This pretty petal pink is called Cherry Glow by Sanderson. Country Fairies embellished duvet cover and pillowcase set, £40, Little Home at John Lewis.
10. Co-ordinate effortlessly with neutral walls
Warm taupe or soft green shades are ideal paint colour schemes for children's bedrooms and nurseries, especially if you don’t want to find out your baby's gender before birth - or just want a gender neutral look that's easy to update.
These soft shades work very well with white, and you can pair them with accessories in both pastel and bold shades if you want to add a touch of colour.
11. Let them have fun on chalkboard paint
Kids love a chalkboard wall to write and draw on - it will keep them occupied for hours, we promise! Just remind them the scrawling is for that wall only and not the living room...
Head over to our tips on how to create a chalkboard wall for more of an in depth guide.
12. Use geometrics for contrast
Colour-blocking is a great way to add interest to a child's room, without splashing out on expensive wallpaper designs. For a calming look, choose soft, toning shades; for a bolder scheme, pick out primaries or shocking contrasts.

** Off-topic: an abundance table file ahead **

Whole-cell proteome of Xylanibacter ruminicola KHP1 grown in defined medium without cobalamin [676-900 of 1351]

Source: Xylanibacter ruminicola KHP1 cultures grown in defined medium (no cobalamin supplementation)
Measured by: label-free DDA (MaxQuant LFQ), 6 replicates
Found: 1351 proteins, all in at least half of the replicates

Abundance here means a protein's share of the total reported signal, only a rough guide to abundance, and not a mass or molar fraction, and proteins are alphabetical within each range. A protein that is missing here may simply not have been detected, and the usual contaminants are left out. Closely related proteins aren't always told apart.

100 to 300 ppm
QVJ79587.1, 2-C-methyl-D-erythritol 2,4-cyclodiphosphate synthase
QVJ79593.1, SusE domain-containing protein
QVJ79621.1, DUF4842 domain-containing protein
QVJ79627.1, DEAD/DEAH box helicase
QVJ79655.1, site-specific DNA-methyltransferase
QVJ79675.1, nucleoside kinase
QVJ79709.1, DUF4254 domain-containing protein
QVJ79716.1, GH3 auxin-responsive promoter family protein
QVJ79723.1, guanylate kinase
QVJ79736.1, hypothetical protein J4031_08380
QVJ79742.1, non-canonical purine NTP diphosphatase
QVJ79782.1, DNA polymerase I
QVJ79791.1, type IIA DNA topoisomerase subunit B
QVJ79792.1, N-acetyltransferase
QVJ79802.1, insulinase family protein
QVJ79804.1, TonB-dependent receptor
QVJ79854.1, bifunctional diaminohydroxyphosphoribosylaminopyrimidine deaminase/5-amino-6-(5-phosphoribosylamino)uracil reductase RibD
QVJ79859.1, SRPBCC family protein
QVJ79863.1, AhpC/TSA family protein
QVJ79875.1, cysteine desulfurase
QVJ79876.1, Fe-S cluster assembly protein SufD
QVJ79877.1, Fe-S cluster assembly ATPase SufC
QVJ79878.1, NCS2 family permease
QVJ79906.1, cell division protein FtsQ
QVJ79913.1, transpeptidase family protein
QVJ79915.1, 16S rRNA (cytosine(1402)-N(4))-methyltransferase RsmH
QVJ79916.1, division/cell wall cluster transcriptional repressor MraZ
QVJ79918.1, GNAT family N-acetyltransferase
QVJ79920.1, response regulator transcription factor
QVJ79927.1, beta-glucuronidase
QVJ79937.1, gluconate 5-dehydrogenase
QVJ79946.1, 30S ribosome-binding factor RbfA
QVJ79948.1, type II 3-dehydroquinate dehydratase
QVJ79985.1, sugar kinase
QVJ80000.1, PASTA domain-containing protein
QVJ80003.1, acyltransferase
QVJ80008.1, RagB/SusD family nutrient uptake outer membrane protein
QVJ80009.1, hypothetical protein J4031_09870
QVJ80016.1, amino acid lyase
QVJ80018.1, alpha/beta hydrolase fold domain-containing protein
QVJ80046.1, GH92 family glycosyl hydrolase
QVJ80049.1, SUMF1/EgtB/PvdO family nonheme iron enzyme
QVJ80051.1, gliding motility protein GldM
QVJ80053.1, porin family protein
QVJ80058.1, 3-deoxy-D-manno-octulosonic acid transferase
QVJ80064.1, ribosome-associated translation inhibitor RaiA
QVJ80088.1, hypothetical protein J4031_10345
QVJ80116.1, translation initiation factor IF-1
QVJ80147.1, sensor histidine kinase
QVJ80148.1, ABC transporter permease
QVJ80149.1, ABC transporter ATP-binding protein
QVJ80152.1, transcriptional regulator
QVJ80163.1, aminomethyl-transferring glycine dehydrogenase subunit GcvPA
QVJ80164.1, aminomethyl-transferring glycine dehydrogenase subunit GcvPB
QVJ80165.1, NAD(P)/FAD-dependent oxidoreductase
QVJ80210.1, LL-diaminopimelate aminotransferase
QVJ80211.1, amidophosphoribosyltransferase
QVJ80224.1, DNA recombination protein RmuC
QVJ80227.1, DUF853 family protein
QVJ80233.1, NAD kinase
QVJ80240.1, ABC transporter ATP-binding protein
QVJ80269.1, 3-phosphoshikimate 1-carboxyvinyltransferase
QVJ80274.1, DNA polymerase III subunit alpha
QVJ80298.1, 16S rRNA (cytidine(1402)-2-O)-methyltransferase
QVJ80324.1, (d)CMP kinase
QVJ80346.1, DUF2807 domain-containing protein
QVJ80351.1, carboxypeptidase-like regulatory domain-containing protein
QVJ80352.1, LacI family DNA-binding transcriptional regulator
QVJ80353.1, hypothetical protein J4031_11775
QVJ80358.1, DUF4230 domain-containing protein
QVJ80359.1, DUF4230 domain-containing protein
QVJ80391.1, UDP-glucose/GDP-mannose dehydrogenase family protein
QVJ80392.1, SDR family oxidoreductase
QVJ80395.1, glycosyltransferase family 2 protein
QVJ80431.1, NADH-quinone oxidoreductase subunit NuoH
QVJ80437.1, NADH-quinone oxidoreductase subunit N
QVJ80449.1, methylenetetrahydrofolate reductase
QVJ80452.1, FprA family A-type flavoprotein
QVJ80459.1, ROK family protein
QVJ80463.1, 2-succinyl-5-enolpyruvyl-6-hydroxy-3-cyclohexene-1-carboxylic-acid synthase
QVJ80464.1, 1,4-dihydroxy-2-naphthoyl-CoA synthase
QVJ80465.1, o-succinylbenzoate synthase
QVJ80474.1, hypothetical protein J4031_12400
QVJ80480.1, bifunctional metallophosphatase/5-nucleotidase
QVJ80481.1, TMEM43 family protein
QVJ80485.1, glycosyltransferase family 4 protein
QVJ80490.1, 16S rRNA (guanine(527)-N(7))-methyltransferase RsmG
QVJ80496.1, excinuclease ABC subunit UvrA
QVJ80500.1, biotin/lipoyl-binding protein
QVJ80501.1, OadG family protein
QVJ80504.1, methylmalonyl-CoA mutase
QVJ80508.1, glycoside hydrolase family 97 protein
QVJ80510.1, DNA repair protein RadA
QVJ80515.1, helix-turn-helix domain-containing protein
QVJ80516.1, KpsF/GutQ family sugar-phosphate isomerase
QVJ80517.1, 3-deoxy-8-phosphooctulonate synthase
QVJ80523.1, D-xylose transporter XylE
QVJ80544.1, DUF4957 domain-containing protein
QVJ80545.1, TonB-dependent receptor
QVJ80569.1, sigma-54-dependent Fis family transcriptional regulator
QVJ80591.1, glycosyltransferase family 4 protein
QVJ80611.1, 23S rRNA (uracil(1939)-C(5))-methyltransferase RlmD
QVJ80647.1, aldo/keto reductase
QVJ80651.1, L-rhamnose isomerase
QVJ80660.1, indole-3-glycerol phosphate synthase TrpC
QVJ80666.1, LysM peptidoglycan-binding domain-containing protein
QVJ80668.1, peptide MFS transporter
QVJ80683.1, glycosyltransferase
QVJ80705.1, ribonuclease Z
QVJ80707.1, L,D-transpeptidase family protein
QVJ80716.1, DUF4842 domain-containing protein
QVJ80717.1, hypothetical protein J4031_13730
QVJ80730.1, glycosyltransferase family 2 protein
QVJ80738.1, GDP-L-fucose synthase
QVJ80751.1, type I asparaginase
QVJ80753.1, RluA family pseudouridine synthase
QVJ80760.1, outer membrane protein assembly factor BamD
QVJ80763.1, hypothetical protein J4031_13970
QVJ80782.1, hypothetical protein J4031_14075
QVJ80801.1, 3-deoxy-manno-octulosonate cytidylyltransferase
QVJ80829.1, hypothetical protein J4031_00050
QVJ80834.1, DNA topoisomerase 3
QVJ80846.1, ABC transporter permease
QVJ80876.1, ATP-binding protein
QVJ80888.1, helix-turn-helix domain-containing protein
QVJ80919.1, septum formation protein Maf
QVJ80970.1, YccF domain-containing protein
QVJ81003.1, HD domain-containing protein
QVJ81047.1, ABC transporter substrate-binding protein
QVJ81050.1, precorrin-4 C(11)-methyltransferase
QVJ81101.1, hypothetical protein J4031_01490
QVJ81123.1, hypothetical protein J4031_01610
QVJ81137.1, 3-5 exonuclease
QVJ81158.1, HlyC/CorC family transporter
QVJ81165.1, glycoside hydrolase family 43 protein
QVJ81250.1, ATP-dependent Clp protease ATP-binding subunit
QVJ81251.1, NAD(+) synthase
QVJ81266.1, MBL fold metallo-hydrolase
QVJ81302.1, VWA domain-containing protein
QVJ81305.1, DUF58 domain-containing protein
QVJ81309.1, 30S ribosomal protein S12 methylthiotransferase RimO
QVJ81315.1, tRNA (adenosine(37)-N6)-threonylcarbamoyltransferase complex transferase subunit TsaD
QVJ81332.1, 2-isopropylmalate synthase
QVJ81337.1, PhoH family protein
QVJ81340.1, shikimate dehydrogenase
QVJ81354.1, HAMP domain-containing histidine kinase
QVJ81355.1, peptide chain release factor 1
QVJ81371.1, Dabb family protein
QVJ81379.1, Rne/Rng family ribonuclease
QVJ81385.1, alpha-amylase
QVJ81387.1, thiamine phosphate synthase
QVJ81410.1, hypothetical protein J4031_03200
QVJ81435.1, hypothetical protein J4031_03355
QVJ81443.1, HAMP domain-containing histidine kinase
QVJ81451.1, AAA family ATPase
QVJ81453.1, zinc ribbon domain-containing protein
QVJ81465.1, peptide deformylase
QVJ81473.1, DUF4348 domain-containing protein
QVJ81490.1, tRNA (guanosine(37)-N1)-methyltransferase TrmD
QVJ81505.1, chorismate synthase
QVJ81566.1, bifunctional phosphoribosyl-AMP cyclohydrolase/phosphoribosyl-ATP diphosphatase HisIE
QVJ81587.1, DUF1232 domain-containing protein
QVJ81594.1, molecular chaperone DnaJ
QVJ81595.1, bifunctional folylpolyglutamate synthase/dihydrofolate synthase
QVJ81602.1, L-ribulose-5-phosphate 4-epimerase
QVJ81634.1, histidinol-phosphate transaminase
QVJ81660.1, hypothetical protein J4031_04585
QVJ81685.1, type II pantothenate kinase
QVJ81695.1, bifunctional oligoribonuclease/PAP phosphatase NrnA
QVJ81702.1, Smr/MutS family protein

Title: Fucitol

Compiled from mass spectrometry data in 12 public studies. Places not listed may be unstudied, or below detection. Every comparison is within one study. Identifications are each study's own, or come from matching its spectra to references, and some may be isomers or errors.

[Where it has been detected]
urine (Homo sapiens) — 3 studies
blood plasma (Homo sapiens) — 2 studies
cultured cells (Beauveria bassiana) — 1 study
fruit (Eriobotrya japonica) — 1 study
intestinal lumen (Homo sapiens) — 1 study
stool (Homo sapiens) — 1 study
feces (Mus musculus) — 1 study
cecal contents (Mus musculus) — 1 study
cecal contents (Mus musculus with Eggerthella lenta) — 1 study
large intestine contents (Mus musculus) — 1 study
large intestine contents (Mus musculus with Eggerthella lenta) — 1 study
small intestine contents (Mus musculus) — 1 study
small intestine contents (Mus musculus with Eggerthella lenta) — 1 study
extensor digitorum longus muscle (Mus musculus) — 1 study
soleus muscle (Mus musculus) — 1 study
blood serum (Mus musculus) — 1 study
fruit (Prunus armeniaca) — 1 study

To recreate this easy-on-the-eye colour scheme, choose two pretty shades, such as Mint Crisp and Peach Blush, shown here. Mask off the areas and paint each one individually. Wait for a section to dry, then do the other colour. It’s a great way to add a refreshing touch of colour to a child's bedroom. Other items shown also available at Wilko.
13. White can work in a kid's bedroom
White does not have to be boring! It can be a great colour choice and is great value, practical and easy to touch up when sticky hands have been touching it. We recommend adding colour by accessorising with bright detailing, such as in woodwork or just cushions and throws. Plus you can enliven a white scheme easily with a stick-on mural.
14. Try colour blocking to zone a room
We gave you a taste of colour blocking above, but it isn't just about creating pattern; you can use it to great effect to zone or highlight different areas of a room (as shown here, with the two different colour blocks behind the beds and around the beds). Use contrasting shades to add drama, and different tones for each zone that you want to create.
See more colour blocking paint design ideas in our gallery.
15. Paint the ceiling in a kid's bedroom
If you are feeling adventurous, why not try a simple but effective theme like this circus-inspired room? It’s a really fun way to inject colour into a room, and the colour scheme will work for both boys and girls. Painting ceilings - whether plain or with patterns - is a hot trend at the moment; here, it cleverly represents the big top.
Not sure where to start when painting a ceiling? We suggest here, with our step-by-step guide.